Please ensure Javascript is enabled for purposes of website accessibility

Why LifeLock Inc. Stock Fell 23% in 2015

By Demitri Kalogeropoulos - Jan 14, 2016 at 8:34AM

You’re reading a free article with opinions that may differ from The Motley Fool’s Premium Investing Services. Become a Motley Fool member today to get instant access to our top analyst recommendations, in-depth research, investing resources, and more. Learn More

Regulatory challenges marred an otherwise strong operating year for the identity-theft services provider.

What: Identity-theft protection provider LifeLock's (LOCK) stock plunged 23% in 2015, according to S&P Capital IQ data. Yet shareholders might consider that a relief. The stock had at one point fallen 60% before partially recovering this past autumn.

LOCK Chart

LOCK data by YCharts.

So what: The year started off on a positive note. LifeLock posted a 25% first-quarter sales bounce and hiked full-year guidance as its membership rolls surged in the wake of favorable publicity stemming from large-scale hacking attacks. "Against a backdrop of continued data breaches, we produced the best quarter of gross member additions in the history of the company," CEO Todd Davis said in late April.

Image source: LifeLock.

But investors fled from the stock when the U.S. Federal Trade Commission in July announced allegations claiming that LifeLock was making "deceptive claims" regarding its core business: identity-theft protection.

Davis and his management team responded by promising that the company would defend itself against the charges. But the stock tanked anyway, falling 52%.

Now what: LifeLock has since reached a tentative agreement with the FTC that promises to put these stinging allegations behind it. As part of the settlement, the company will admit to no wrongdoing, which removes a major potential risk to its brand. "The settlement does not require us to change any of our current products or practices," the company explained in a press release. "Furthermore, there is no evidence that LifeLock has ever had any of its customers' data stolen, and the FTC did not allege otherwise," management said.

Yet the company will still have to pay a hefty price to move forward. LifeLock has set aside $116 million to pay out in a likely settlement. By comparison, the company posted net income of just $54 million in its most profitable year yet, 2013.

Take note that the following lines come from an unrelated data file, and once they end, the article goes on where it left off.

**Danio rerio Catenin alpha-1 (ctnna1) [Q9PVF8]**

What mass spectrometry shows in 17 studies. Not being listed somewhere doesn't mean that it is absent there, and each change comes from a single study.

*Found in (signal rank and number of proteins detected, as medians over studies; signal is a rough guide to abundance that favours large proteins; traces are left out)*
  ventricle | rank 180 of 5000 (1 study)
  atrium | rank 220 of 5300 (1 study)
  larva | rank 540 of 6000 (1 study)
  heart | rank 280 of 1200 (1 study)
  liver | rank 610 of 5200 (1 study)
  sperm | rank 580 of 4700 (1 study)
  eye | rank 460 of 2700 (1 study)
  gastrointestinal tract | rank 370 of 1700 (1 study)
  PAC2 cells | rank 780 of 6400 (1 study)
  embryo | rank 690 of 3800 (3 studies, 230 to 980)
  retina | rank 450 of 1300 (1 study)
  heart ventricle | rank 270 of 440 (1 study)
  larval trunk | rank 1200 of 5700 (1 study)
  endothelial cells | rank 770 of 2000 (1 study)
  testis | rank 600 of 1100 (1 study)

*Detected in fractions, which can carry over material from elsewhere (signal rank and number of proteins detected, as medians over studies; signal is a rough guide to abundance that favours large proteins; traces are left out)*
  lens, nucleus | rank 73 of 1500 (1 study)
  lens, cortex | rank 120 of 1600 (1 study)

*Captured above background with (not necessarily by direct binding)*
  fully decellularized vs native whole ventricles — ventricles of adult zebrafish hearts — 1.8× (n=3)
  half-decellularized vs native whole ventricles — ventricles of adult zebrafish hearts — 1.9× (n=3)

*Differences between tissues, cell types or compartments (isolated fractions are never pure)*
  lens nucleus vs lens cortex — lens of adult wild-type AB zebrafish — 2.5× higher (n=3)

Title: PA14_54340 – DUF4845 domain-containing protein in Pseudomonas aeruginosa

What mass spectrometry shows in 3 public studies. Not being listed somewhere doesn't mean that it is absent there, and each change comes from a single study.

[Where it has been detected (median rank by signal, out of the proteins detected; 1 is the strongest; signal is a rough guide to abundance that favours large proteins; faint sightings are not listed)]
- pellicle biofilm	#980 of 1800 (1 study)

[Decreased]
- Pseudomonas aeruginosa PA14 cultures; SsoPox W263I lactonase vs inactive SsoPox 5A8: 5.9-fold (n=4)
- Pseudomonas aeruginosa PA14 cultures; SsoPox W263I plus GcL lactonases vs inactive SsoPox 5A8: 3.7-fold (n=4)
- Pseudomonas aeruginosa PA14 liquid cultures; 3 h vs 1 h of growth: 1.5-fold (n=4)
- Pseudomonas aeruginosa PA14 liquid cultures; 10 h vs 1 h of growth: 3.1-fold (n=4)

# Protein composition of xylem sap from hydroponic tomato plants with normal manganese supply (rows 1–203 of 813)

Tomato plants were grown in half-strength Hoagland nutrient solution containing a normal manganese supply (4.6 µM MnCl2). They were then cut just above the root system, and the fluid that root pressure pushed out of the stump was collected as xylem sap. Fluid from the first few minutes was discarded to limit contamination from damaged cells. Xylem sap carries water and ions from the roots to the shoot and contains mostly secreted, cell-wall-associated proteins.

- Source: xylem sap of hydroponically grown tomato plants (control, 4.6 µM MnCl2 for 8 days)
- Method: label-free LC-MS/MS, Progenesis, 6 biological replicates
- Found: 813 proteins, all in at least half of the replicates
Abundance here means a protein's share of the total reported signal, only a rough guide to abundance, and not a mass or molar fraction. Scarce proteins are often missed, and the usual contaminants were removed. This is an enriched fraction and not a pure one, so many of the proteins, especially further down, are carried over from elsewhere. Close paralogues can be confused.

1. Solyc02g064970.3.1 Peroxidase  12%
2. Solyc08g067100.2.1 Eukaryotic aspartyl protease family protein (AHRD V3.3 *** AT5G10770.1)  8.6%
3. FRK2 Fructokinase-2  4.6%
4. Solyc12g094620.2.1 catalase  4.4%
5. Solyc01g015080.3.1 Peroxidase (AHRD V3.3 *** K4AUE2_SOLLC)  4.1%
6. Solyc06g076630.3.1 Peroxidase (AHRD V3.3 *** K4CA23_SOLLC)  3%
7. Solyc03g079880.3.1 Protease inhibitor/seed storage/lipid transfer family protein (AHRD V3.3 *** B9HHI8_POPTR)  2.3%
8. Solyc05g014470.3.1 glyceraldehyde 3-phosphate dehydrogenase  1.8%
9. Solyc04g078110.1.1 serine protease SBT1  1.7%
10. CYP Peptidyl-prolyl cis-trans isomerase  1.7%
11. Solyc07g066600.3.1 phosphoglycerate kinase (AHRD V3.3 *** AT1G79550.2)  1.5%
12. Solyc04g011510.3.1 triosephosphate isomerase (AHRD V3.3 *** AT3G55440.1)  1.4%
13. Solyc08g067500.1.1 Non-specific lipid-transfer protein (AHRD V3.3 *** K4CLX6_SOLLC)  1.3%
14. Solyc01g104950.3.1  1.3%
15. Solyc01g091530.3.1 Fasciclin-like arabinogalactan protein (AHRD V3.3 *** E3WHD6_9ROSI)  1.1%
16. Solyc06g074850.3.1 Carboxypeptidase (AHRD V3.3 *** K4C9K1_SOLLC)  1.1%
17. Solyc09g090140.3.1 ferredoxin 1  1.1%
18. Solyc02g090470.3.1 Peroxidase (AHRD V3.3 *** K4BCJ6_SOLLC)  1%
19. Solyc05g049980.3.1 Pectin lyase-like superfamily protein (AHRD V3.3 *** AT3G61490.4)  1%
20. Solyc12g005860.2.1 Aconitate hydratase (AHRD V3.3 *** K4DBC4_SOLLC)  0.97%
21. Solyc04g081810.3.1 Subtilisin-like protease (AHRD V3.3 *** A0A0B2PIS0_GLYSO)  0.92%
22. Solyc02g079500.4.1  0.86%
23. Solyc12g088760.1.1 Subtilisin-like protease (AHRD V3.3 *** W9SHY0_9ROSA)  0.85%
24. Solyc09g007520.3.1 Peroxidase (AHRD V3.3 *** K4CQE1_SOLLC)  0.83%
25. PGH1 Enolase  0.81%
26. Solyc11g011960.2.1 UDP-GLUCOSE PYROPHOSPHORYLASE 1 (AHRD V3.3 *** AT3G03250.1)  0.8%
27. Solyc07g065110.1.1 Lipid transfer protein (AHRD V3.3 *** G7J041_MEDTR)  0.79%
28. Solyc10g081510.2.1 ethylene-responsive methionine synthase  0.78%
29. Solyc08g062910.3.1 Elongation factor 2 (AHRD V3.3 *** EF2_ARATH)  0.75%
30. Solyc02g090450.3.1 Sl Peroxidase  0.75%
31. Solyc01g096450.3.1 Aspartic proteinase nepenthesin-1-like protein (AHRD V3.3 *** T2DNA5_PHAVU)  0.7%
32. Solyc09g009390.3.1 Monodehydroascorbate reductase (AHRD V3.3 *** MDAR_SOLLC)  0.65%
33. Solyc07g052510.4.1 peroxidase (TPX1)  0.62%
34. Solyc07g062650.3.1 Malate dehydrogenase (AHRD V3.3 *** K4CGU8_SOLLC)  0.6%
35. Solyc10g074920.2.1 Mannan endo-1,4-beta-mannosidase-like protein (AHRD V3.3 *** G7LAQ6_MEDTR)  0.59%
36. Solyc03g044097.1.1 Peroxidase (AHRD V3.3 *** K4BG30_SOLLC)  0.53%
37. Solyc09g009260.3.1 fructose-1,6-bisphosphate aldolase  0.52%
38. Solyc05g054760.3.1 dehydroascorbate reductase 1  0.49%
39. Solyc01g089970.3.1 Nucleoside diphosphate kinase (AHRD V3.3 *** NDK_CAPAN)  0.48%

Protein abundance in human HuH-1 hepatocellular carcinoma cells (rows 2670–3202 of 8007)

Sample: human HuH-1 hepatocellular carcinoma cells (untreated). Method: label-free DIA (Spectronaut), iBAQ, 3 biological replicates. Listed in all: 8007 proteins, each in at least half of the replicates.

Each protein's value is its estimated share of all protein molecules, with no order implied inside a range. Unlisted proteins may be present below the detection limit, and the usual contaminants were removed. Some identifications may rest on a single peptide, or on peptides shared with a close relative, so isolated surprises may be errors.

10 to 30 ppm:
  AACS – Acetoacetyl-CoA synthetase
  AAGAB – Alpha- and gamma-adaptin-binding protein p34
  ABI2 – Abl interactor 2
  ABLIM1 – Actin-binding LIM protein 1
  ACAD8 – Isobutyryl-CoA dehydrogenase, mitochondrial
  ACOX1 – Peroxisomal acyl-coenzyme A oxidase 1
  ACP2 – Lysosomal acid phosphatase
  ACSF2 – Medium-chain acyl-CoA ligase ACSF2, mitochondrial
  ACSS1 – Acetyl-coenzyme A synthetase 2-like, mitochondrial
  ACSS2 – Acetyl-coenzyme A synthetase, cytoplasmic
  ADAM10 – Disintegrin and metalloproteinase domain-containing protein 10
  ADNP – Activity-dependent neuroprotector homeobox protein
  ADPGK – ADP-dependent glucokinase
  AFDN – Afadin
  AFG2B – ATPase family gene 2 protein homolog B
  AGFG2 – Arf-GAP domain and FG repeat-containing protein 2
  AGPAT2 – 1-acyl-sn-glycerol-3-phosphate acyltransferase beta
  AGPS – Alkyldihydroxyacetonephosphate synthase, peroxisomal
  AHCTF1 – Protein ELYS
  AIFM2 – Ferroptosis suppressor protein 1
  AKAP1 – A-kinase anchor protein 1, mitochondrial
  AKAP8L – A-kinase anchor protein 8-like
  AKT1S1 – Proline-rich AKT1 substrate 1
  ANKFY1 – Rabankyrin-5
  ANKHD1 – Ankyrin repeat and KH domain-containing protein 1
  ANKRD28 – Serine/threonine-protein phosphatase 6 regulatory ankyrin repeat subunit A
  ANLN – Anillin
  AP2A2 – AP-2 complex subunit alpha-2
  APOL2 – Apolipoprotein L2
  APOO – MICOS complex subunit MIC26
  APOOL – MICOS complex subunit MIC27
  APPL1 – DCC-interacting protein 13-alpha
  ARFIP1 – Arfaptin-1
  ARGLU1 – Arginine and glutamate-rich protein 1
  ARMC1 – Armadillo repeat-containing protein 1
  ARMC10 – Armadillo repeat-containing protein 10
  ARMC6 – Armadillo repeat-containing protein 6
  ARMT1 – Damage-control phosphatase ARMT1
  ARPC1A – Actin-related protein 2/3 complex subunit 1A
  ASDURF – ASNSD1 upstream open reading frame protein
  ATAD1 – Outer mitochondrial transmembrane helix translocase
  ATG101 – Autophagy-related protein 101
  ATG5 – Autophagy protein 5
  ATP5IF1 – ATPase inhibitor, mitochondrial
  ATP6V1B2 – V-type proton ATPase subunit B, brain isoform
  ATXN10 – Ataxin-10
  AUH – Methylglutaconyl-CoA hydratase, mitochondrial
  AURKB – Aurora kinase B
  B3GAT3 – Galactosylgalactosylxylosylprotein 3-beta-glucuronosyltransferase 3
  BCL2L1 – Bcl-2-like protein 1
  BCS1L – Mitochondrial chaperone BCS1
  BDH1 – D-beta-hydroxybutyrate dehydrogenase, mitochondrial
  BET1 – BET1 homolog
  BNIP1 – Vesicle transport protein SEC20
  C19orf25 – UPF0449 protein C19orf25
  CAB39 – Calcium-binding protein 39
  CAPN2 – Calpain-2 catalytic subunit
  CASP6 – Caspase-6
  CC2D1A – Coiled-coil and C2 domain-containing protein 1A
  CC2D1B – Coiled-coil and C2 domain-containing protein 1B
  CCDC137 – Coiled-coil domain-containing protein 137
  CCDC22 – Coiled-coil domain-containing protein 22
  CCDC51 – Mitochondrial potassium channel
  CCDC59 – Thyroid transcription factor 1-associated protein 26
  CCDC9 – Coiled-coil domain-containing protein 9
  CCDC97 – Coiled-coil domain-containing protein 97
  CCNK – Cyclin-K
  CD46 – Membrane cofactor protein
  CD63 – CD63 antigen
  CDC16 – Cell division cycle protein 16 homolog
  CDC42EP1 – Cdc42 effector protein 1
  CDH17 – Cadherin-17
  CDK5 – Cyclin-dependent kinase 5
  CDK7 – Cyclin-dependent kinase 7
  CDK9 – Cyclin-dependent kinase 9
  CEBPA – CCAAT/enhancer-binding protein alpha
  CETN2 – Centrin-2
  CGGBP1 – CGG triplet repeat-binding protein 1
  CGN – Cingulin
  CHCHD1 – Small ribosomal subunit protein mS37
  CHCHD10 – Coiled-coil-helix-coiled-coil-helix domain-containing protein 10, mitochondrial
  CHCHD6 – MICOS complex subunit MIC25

LifeLock will announce its fourth-quarter results on Feb. 10, and it should finish the year on a strong operating note. Revenue is expected to rise 19% to $154 million, according to management's outlook issued in October. If it hits that target, the company will have managed about $585 million in full-year revenue, or just a shade below the aggressive forecast it issued in April of $587 million.

Demitrios Kalogeropoulos has no position in any stocks mentioned. The Motley Fool recommends LifeLock. Try any of our Foolish newsletter services free for 30 days. We Fools may not all hold the same opinions, but we all believe that considering a diverse range of insights makes us better investors. The Motley Fool has a disclosure policy.

Invest Smarter with The Motley Fool

Join Over 1 Million Premium Members Receiving…

  • New Stock Picks Each Month
  • Detailed Analysis of Companies
  • Model Portfolios
  • Live Streaming During Market Hours
  • And Much More
Get Started Now

Stocks Mentioned

LifeLock, Inc. Stock Quote
LifeLock, Inc.

*Average returns of all recommendations since inception. Cost basis and return based on previous market day close.

Related Articles

Motley Fool Returns

Motley Fool Stock Advisor

Market-beating stocks from our award-winning analyst team.

Stock Advisor Returns
S&P 500 Returns

Calculated by average return of all stock recommendations since inception of the Stock Advisor service in February of 2002. Returns as of 08/08/2022.

Discounted offers are only available to new members. Stock Advisor list price is $199 per year.

Premium Investing Services

Invest better with The Motley Fool. Get stock recommendations, portfolio guidance, and more from The Motley Fool's premium services.